Delta will avoid involuntary furloughs for ground and flight attendant groups in the U.S.

Delta Air Lines ©AirTeamImages

Delta has effectively managed staffing between now and the peak 2021 summer season for most frontline groups.

“Avoiding involuntary furloughs in this unprecedented environment is entirely due to the innovation, hard work and shared sacrifice of our people,” CEO Ed Bastian said. “Our teams have done an extraordinary job identifying opportunities to spread work around and shift people into new roles that are essential to our business.”

COVID-19’s impact to the airline industry has been staggering. In the early days of the crisis, Delta was faced with an unprecedented decline in customer demand, resulting in the largest capacity reduction in Delta’s history. The company responded with swift, decisive action to protect the business, from immediately parking aircraft to reducing capital expenditures.

Delta people rallied just as quickly. Within days, roughly 10,000 Delta people volunteered to participate in an unpaid, voluntary leave of absence to protect the company. Since the start of the pandemic the actions of Delta people have resulted in, more than 40,000 employees volunteering to take an unpaid leave of absence and nearly 17,000 employees choosing to depart the company through a voluntary package, preserving jobs for others.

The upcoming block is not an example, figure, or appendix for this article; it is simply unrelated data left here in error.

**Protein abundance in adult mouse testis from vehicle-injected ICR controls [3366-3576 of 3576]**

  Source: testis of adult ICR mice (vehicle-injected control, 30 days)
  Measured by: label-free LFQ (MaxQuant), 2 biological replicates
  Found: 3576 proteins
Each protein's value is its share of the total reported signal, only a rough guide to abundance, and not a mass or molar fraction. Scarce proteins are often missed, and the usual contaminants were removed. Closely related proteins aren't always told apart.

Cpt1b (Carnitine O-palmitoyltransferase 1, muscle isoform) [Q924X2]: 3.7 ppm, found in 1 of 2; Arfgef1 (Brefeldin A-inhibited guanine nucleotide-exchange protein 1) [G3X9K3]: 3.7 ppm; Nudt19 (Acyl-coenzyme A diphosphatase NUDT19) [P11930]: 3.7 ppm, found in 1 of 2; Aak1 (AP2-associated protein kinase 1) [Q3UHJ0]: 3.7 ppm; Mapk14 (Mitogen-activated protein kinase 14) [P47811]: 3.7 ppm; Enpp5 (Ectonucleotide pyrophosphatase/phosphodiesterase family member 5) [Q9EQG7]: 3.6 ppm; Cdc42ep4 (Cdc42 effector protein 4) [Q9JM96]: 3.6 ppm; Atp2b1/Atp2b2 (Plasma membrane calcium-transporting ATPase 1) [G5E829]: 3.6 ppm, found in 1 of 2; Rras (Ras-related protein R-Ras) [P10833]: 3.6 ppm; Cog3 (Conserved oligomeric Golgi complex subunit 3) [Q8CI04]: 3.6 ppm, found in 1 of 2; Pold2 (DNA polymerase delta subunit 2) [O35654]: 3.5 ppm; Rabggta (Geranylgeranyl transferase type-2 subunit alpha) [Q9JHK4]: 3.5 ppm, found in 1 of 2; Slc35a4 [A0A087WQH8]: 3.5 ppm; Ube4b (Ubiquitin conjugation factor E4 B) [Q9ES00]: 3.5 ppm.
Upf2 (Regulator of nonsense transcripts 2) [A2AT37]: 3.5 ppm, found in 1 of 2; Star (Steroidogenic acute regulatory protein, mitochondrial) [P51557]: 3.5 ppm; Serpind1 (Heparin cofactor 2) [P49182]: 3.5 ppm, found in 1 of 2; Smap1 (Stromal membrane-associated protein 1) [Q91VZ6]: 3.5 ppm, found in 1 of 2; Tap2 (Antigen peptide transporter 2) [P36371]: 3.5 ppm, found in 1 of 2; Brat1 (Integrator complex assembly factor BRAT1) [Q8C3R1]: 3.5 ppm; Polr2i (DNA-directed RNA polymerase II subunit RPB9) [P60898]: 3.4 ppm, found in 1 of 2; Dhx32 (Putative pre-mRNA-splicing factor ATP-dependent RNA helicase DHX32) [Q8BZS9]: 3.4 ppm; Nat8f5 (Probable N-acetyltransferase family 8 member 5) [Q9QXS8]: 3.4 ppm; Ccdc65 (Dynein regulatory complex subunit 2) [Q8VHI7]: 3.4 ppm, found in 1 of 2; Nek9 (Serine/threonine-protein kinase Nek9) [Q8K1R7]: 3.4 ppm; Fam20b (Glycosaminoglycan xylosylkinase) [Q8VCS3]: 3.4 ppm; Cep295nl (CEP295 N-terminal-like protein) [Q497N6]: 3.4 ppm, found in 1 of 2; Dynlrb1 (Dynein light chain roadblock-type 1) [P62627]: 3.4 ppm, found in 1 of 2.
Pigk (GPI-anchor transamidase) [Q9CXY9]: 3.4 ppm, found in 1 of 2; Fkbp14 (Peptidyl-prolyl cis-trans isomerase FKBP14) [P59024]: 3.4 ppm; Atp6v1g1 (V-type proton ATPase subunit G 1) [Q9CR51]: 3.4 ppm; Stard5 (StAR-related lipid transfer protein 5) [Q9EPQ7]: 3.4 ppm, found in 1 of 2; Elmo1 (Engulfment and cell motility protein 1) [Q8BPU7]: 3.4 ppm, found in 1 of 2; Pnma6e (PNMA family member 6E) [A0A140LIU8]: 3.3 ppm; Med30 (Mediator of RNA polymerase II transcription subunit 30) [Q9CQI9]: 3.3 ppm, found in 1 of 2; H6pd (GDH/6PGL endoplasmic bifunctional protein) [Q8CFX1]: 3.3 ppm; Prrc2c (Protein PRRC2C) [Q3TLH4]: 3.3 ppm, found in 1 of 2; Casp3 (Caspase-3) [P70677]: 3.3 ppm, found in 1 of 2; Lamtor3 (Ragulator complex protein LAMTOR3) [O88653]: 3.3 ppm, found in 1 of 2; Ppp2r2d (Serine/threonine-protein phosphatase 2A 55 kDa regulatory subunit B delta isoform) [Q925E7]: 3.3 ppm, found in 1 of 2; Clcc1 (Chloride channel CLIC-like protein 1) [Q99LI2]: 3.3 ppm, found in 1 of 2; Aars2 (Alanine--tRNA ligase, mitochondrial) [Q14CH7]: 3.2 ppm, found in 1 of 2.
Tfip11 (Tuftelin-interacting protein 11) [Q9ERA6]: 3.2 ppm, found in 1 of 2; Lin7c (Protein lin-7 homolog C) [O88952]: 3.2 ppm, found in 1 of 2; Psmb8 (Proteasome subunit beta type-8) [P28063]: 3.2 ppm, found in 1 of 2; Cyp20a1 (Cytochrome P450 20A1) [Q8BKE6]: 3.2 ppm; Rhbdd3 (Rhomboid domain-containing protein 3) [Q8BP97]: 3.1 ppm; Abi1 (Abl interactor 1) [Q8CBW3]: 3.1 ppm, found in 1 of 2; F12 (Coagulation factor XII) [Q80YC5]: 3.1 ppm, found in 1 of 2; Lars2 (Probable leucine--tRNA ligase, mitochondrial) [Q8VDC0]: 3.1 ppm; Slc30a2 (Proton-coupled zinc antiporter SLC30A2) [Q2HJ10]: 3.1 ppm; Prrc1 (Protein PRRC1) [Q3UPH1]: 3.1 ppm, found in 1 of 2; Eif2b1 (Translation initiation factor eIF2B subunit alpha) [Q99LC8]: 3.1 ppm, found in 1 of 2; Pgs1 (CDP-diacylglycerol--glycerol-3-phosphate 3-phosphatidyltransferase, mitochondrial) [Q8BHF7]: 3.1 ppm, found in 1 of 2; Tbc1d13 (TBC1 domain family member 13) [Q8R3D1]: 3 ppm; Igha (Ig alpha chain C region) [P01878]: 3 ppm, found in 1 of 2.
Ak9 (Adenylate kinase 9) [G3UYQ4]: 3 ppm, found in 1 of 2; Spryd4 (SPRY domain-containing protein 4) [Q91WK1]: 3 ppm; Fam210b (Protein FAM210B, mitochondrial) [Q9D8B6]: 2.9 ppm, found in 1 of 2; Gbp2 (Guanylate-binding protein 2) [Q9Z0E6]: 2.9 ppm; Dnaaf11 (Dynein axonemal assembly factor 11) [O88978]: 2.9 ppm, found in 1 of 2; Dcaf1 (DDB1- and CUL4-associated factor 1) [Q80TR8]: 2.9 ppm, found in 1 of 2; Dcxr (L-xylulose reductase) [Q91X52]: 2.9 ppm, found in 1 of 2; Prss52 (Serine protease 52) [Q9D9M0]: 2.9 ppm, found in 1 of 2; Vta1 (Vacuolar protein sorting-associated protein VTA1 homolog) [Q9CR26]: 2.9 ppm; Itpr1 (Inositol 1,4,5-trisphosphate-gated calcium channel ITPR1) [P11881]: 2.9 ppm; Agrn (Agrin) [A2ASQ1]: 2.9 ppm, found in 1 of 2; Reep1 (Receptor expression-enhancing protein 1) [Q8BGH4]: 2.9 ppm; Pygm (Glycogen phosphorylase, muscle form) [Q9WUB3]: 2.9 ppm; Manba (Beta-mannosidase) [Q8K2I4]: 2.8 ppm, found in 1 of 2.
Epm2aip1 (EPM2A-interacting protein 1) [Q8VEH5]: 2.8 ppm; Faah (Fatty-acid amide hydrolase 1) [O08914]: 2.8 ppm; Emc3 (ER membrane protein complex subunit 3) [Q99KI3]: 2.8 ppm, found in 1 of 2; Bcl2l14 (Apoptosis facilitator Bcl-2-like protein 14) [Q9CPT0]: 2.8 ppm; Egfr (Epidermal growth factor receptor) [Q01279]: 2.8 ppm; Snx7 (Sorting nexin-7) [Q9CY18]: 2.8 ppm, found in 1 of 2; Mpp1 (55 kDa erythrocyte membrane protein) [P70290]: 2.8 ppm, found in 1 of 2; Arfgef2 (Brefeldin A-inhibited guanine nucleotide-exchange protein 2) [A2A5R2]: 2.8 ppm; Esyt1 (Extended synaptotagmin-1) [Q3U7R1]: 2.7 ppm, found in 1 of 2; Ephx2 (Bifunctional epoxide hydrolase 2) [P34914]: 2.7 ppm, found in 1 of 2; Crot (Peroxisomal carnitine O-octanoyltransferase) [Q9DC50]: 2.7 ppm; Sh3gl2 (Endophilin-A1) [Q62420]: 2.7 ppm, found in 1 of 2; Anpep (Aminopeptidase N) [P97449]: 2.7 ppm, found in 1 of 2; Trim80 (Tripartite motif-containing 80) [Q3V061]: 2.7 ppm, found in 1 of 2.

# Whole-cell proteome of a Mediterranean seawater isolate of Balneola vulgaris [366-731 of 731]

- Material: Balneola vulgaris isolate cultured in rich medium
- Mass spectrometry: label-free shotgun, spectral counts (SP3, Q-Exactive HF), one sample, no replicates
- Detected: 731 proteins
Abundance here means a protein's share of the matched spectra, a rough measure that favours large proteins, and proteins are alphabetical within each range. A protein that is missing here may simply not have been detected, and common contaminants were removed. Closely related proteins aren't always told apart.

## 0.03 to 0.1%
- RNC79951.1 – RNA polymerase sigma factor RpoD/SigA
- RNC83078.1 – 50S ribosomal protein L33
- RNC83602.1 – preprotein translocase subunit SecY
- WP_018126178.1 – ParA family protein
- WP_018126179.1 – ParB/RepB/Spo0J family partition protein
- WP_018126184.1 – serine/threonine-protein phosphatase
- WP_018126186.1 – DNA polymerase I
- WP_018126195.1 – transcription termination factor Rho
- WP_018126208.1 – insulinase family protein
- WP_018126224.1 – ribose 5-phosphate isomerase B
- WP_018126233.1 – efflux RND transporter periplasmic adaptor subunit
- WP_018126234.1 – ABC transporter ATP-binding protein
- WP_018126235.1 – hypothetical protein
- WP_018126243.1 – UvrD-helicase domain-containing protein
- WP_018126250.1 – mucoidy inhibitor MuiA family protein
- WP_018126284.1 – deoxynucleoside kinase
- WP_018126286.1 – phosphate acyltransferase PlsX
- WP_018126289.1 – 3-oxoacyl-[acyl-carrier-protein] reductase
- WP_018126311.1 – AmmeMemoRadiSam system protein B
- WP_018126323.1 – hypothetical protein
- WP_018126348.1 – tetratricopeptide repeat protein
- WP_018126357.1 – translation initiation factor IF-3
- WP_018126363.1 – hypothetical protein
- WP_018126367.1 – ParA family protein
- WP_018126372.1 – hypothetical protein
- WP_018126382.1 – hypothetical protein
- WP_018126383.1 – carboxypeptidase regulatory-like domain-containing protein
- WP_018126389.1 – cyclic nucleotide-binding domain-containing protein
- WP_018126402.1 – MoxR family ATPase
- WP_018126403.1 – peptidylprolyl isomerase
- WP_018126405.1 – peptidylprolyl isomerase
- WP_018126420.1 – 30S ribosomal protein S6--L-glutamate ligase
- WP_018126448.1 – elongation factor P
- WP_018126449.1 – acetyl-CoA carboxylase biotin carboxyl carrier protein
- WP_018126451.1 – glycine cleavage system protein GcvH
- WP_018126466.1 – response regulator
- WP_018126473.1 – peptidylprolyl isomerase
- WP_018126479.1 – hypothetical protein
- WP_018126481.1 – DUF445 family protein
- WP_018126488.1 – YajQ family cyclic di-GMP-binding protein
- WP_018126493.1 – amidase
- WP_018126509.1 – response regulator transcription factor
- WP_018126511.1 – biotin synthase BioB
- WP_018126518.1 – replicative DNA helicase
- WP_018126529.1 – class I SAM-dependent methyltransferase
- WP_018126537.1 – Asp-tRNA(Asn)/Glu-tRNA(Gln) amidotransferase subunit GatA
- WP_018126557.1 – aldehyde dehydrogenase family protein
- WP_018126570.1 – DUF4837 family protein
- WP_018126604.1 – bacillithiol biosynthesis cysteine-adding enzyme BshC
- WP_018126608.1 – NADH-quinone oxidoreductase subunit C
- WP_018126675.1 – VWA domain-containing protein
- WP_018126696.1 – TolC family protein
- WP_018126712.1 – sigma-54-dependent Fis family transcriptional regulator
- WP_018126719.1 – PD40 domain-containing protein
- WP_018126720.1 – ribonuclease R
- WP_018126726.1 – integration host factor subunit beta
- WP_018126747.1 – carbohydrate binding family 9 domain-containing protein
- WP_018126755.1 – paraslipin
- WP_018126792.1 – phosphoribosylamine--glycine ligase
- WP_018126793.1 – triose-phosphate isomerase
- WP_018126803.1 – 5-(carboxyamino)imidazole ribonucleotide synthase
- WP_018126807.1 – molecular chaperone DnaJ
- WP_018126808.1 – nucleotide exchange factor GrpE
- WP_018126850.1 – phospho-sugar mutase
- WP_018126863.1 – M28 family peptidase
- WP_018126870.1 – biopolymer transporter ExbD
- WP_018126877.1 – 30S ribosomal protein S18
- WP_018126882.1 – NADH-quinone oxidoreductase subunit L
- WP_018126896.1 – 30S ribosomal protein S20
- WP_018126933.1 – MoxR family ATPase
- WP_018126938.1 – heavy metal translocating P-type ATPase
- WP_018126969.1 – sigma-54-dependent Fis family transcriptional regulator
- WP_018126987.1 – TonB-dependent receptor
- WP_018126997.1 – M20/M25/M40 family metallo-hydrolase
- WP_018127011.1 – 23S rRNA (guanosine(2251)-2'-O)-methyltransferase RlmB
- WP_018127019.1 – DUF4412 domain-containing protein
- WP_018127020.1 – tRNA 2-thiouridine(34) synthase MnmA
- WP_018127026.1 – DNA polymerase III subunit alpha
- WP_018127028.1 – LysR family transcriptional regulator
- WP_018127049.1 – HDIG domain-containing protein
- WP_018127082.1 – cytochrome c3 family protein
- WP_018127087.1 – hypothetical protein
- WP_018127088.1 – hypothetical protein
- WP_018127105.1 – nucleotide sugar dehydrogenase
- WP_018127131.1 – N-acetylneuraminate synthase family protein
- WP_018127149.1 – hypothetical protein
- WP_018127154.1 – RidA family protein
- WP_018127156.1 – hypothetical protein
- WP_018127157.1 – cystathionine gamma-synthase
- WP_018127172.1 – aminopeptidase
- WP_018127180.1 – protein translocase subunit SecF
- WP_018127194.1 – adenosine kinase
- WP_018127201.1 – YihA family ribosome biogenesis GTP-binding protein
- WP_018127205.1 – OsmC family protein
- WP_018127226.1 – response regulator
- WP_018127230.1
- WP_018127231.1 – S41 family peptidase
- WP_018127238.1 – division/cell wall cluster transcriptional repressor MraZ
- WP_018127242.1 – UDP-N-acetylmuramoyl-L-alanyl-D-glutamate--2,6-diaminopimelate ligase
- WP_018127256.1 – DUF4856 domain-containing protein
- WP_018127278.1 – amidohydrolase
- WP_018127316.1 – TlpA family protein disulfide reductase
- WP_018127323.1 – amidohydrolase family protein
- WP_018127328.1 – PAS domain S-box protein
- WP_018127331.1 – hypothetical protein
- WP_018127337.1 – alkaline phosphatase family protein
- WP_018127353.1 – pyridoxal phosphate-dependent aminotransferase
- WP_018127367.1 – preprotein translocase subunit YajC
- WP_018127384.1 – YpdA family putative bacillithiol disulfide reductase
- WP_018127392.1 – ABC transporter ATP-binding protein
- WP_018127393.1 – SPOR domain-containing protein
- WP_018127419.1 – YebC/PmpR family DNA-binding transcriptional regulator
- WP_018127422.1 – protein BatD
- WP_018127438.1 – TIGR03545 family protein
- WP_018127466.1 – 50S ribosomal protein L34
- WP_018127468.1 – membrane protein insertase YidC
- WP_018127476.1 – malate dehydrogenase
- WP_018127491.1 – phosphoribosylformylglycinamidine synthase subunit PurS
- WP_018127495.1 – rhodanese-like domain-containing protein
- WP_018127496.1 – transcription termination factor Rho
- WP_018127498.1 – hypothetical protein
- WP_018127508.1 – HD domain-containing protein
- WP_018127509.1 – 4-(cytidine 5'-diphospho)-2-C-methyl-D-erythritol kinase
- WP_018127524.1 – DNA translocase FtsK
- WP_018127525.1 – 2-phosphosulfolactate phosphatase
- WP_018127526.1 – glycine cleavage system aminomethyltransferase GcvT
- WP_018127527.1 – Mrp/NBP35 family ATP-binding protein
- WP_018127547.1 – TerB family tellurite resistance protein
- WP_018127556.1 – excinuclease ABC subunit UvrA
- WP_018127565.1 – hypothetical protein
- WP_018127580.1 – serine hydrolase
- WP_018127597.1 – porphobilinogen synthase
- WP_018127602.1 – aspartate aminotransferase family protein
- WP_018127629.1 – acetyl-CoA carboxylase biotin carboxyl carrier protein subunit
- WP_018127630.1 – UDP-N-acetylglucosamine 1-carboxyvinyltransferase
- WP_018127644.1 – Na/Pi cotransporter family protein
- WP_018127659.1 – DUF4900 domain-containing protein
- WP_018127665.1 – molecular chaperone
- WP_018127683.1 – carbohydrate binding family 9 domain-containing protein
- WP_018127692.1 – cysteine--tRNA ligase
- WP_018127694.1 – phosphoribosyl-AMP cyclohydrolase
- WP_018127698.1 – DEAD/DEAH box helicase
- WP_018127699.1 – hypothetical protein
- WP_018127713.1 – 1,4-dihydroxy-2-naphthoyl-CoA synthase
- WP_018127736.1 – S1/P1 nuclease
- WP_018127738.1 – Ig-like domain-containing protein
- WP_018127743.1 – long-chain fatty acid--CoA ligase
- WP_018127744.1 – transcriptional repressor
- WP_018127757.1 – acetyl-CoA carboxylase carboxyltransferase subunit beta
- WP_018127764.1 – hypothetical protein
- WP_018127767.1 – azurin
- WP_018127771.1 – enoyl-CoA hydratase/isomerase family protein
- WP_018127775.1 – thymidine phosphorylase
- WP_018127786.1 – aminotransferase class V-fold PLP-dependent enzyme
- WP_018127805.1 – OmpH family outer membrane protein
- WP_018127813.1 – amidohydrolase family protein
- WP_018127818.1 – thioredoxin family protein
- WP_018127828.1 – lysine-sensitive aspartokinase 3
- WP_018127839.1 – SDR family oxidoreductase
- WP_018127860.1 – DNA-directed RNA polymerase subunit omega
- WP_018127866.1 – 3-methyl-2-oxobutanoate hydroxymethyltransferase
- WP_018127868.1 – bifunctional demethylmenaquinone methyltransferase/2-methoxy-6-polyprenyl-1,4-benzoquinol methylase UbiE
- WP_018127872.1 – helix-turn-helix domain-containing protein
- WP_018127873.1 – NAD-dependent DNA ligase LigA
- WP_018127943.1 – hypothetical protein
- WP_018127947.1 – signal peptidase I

Flight attendants volunteered to assist with jobs on the ground and participate in a Fly On/Off program, a rotating month-on, month-off schedule. Airport customer service teams are considering new roles like wheelchair handling, aircraft servicing, cargo handling and into-plane fueling. Reservations specialists quickly trained in new areas to support different lines of work. To secure TechOps employment, Delta is leveraging its MRO business and partnerships with Pratt & Whitney and Rolls Royce.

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